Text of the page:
Mark Zuckerberg published a note on Thursday that laid out how Facebook plans to govern content in the future and the changes it has made in 2018. It was part of a series of notes from the under-pressure CEO on what Facebook has done to tackle the biggest issues it has faced in 2018. It comes as his leadership team is under serious scrutiny following a New York Times investigation into how it dealt with the Russia election scandal.
Getting proactive with AI
In his note, Mr. Zuckerberg was keen to emphasize the progress he thinks his firm has made this year. There was, unsurprisingly, a large focus on AI.
The single most important improvement in enforcing our policies is using artificial intelligence to proactively report potentially problematic content to our team of reviewers, and in some cases to take action on the content automatically as well.
Mr. Zuckerburg added that the company had generally “prioritized proactively detecting content related to the most real world harm”. This included terrorism and self-harm.
Discouraging ‘Borderline Content’
The Facebook boss also said he wants to discourage what he called “borderline content.” This is sensationalist content, particularly “click-bait and misinformation”.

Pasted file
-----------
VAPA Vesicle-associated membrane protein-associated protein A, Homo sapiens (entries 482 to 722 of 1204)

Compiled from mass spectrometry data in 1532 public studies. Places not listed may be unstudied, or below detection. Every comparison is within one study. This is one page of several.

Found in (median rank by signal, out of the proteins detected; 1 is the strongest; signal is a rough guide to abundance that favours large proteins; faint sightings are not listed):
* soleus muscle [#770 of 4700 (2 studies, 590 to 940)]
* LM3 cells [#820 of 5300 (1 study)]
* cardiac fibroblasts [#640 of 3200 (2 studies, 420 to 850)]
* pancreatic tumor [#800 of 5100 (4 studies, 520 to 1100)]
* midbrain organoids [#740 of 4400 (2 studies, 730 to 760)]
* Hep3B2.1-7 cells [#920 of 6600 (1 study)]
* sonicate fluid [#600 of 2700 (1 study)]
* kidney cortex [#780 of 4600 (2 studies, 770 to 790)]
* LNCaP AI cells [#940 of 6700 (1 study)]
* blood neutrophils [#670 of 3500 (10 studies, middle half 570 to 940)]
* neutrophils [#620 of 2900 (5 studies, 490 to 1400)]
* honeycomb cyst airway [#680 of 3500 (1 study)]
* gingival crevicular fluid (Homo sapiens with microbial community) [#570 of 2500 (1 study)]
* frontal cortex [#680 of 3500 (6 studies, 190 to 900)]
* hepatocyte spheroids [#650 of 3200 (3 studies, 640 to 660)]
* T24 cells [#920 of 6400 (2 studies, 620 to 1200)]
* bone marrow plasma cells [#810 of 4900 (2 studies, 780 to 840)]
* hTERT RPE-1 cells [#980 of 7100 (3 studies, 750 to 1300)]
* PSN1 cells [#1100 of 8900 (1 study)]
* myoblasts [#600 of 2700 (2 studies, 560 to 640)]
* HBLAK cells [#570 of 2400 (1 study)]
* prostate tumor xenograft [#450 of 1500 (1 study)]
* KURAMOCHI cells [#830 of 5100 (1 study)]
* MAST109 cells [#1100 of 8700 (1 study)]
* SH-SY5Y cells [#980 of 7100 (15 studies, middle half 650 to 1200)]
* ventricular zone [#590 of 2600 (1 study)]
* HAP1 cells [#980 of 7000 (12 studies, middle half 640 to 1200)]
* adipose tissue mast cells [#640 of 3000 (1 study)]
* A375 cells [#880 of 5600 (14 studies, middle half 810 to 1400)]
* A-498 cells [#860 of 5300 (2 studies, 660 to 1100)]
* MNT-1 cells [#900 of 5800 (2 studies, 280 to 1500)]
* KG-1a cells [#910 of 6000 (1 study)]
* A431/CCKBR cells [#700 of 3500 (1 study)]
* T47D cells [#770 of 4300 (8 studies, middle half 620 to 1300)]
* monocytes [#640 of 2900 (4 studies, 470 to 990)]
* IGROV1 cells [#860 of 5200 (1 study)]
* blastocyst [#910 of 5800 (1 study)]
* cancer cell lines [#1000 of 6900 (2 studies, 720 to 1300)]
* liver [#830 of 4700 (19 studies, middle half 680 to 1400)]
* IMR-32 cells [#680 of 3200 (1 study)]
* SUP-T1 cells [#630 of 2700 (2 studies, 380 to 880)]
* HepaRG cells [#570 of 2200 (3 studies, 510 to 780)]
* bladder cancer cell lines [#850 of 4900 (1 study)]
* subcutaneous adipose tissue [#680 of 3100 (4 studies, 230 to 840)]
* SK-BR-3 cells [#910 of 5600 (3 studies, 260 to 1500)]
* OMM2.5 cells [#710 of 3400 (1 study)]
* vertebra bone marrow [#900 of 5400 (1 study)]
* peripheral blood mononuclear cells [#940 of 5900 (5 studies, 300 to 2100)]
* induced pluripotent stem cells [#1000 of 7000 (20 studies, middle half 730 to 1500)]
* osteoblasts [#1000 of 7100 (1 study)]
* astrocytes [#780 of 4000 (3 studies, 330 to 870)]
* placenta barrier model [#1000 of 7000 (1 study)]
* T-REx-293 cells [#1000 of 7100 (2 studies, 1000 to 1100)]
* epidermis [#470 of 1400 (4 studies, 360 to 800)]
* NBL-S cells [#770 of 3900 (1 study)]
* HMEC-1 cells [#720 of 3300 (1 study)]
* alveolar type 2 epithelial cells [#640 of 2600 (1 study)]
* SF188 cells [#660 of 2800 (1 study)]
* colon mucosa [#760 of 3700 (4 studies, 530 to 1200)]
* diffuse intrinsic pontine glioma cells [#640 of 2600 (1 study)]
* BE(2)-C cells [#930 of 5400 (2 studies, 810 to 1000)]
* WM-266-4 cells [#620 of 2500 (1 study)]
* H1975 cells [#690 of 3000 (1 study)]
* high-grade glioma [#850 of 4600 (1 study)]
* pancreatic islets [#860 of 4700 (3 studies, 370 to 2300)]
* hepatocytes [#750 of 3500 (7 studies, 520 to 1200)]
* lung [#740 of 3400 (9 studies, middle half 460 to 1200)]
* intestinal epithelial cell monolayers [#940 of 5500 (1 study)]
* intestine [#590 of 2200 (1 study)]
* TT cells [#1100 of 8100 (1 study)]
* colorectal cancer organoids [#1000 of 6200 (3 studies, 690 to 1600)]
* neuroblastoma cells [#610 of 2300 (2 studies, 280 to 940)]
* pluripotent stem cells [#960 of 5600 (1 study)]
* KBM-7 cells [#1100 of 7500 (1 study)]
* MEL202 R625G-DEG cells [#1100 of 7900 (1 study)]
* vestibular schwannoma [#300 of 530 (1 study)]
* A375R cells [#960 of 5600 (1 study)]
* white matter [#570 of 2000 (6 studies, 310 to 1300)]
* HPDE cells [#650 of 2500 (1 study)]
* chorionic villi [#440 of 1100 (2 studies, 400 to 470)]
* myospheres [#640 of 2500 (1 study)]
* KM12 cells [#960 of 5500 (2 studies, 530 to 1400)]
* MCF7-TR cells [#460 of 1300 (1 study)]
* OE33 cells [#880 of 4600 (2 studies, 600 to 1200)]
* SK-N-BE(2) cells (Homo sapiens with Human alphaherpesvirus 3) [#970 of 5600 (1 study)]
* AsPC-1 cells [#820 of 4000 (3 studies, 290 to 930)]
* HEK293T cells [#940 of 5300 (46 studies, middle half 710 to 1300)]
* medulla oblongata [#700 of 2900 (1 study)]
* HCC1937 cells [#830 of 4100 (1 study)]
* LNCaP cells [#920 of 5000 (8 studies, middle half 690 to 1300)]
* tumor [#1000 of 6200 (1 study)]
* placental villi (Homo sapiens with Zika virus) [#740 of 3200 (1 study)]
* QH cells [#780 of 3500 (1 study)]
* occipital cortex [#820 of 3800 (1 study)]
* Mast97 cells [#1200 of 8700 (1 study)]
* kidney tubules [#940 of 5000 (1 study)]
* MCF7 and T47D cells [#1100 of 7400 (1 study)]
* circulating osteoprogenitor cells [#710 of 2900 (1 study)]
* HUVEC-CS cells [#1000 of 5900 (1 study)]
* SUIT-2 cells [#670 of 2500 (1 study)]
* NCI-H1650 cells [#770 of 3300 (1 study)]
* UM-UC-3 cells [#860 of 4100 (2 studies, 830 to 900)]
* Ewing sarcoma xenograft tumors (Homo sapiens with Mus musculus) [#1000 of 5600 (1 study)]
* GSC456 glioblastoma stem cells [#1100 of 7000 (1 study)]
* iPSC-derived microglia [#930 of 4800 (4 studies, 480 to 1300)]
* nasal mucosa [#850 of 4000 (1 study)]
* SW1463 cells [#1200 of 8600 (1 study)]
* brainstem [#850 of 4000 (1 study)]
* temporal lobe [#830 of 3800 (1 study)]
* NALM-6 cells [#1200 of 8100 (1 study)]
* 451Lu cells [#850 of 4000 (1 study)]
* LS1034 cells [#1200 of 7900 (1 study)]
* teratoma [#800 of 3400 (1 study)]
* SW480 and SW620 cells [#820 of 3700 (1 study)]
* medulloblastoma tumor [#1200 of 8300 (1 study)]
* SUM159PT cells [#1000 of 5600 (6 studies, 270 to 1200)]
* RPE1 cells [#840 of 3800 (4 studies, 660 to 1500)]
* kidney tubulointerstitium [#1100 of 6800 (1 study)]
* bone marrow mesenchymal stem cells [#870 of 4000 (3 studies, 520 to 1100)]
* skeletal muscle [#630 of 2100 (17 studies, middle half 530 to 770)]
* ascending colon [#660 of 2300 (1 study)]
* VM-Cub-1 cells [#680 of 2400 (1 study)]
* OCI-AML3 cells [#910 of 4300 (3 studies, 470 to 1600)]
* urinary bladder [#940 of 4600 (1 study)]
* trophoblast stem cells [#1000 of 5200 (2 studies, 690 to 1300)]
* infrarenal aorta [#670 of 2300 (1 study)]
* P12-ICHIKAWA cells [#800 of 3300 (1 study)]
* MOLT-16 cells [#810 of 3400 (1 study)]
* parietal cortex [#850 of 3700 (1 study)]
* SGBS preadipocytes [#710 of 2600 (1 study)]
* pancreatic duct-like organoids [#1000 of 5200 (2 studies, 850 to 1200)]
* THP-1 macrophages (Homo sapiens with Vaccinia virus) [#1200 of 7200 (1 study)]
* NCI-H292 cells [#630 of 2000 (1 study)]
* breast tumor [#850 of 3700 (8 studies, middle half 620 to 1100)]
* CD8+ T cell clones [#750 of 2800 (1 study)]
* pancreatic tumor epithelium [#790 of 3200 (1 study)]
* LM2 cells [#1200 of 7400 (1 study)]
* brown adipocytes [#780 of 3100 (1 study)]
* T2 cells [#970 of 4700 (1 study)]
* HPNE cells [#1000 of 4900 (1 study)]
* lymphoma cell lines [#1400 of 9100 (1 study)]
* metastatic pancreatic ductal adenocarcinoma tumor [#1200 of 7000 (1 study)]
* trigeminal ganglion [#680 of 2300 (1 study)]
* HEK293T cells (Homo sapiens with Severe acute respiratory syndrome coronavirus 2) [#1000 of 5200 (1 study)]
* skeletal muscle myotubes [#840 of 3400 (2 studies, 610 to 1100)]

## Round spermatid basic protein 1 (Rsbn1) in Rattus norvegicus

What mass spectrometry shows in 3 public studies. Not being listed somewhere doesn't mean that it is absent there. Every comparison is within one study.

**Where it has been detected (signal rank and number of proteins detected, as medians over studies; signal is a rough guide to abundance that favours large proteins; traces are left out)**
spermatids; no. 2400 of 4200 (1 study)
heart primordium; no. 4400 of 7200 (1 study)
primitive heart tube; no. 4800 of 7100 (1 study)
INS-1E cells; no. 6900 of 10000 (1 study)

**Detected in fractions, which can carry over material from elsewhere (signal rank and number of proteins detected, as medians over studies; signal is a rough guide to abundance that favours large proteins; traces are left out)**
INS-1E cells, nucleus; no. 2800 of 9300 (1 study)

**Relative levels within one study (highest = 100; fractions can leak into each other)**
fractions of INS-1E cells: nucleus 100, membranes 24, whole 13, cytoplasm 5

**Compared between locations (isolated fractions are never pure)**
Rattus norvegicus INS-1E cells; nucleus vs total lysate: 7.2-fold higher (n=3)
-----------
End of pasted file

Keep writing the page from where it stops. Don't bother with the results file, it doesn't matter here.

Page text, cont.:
He conceded that while Facebook had “made significant progress in the last year…we still have a lot of work ahead.”
Mr. Zuckerburg also revealed that Facebook is expanding the appeals process that it launched earlier this year. He said users will be able to appeal any decision on a report they have filed. He also said, “we’re planning to create a new way for people to appeal content decisions to an independent body, whose decisions would be transparent and binding.”
Hitting out at Tim Cook
The note from Mr. Zuckerberg comes after he and his fellow Facebook executives came under heavy criticism following an investigation by The New York Times. Amongst many other things, it revealed that Mr. Zuckerberg responded furiously to criticism from Apple CEO Tim Cook over concerns with how Facebook deals with personal data.
Following Mr. Cook’s comments, Mr. Zuckerberg reportedly “ordered his management team to use only Android phones — arguing that the operating system had far more users than Apple’s”.